by ChicoSol staff
ChicoSol Editor Leslie Layton was honored June 3 for her November story, “An election ends Gridley’s political slumber” by Ethnic Media Services (EMS), a network that supports news outlets serving diverse communities.
In order to recognize the work of ethnic news outlets in 2020, EMS and California Black Media ran a statewide contest that attracted more than 235 entries in eight languages.
Stories by Layton and contributor Dave Waddell were also recognized in the 2020 California Journalism Awards contest run by the California News Publishers Association (CNPA). Layton’s Gridley council story placed fifth in statewide election coverage among digital publications, and Waddell’s story, “Conflict of interest in Stephen Vest killing probe?” placed fifth in investigative reporting.
Layton’s reporting on COVID in the Latino community placed third in the CNPA’s health reporting and public service journalism categories.
EMS highlights diversity
In the EMS competition, Layton shared the English-language digital news award for 2020 election coverage with Ruslan Ghurziy, who was honored for his article “Why refugees from the USSR are voting for Trump” in the publication “Slavic Sacramento.”
About 20 journalists around the state were recognized by EMS in a ceremony on Zoom last week for their work in categories including election coverage, COVID reporting, climate change, immigration and racial justice.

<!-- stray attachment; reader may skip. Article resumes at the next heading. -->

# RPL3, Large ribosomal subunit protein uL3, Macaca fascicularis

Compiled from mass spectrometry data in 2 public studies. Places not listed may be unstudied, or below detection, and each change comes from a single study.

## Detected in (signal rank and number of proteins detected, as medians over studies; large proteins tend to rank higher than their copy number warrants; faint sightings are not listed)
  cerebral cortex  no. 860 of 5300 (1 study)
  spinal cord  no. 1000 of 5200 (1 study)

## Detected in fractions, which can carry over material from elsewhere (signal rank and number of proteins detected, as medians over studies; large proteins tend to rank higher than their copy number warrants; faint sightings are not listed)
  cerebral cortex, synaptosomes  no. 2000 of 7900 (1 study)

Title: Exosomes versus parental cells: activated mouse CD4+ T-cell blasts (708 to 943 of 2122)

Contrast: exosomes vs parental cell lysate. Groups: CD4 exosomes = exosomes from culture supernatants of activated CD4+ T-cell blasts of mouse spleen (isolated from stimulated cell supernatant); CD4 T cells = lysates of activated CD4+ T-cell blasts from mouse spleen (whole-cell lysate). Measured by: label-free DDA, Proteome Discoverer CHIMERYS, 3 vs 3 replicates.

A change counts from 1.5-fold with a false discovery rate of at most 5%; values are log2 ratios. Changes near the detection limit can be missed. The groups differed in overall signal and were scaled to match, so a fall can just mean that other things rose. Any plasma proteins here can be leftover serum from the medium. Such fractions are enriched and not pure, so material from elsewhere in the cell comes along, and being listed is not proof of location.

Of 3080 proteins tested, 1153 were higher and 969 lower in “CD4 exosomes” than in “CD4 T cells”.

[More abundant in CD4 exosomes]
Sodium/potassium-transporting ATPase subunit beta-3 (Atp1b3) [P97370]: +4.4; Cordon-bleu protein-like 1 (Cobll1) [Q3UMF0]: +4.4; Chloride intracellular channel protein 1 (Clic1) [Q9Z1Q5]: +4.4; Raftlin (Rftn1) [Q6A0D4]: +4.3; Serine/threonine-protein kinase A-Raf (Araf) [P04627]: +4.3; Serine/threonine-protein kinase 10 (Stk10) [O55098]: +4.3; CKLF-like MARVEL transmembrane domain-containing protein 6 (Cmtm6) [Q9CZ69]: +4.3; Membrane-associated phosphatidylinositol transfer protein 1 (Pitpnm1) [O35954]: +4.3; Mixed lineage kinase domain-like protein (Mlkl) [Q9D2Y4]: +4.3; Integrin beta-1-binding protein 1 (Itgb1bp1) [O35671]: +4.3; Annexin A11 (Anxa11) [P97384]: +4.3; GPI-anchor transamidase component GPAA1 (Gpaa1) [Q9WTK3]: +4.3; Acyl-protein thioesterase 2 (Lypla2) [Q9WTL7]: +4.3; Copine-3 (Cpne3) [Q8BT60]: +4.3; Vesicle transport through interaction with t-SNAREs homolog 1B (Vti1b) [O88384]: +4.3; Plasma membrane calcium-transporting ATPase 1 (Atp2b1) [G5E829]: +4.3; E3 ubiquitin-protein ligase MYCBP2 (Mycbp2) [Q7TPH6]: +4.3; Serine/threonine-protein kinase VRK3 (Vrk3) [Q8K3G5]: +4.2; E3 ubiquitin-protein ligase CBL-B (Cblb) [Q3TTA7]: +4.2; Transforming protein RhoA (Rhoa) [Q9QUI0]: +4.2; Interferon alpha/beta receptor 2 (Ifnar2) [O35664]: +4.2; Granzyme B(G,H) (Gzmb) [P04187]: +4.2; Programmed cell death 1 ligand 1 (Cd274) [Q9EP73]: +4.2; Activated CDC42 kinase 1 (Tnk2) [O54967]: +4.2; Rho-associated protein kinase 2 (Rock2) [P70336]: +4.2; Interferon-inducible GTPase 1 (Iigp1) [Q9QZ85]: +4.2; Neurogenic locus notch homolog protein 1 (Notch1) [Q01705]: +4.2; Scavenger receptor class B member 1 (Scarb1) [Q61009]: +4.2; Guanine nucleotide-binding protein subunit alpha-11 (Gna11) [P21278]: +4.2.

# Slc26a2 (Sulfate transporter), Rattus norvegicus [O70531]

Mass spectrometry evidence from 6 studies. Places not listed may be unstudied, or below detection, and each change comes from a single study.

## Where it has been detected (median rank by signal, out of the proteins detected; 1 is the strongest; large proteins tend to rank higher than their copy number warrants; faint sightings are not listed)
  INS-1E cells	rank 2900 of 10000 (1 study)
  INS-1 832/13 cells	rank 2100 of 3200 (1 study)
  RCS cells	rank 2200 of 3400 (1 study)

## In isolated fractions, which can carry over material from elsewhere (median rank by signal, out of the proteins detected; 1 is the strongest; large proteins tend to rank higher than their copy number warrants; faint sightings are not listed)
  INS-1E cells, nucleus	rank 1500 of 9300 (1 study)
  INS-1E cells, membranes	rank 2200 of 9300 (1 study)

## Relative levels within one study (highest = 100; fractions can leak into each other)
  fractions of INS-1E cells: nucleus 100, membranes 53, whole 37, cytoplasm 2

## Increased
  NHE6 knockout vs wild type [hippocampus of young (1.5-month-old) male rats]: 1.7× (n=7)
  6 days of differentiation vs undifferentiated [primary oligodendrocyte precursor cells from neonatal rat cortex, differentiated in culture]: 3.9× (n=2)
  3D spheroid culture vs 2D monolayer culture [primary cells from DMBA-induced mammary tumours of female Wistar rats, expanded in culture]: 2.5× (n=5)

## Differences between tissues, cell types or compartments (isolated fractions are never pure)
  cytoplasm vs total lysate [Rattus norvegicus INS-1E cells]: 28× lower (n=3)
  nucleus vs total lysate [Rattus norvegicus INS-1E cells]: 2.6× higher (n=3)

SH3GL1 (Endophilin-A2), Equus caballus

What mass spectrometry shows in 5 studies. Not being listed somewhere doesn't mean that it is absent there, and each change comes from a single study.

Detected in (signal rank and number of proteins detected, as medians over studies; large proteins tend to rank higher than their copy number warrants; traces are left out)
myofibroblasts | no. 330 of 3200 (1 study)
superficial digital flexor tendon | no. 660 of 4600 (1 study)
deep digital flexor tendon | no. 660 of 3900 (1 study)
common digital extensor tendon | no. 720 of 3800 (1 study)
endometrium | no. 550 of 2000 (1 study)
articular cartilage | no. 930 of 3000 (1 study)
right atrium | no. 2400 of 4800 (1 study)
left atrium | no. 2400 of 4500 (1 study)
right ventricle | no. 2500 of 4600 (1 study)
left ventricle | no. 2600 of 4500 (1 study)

The contest highlighted ethnic diversity among hundreds of media outlets, large and small, as well as diverse approaches to complex topics and language barriers. Honorees included a journalist at the only Native American television channel in the country and another who wrote about a Vietnamese doctor who works on the U.S.-Mexico border.
Tony Lai of Khmer TV was deemed the “poet of ethnic media” because he had blended poems with news stories to relay information to a Cambodian audience about COVID-19 and vaccination. A media collaboration, Radio B’alam-El Timpano-Oaklandside, was honored for its online radio streaming in indigenous languages for the Mayan community in the San Francisco Bay Area.
Layton’s story, about the election of the first Mexican-Americans to the Gridley City Council, reported on the vast difference between city council election outcomes in Gridley and Chico. “The Gridley race also foretells an increasingly competitive political climate in what was once a quiet Highway 99 farming town,” Layton states in the story.
In her acceptance speech at the ceremony, Layton noted that ChicoSol, launched in 2007, was established in part to serve the Latinx immigrant community. “Now the communities we set out to serve are bringing change to the Northern Sacramento Valley,” she said.
Sandy Close, EMS director, said earlier that the awards would “spotlight the people who produce a parallel universe of news …”.
Gov. Gavin Newsom provided a video tribute that opened the ceremony. “Close to half the people in our state watch or read news in multiple different languages,” Newsom said. “The ethnic media has quickly become an indispensable bridge for communication with diverse populations …”
The EMS recognition includes a cash award for journalists working at publications that range in size from a national television network — Univision — to smaller news services such as ChicoSol and Slavic Sacramento.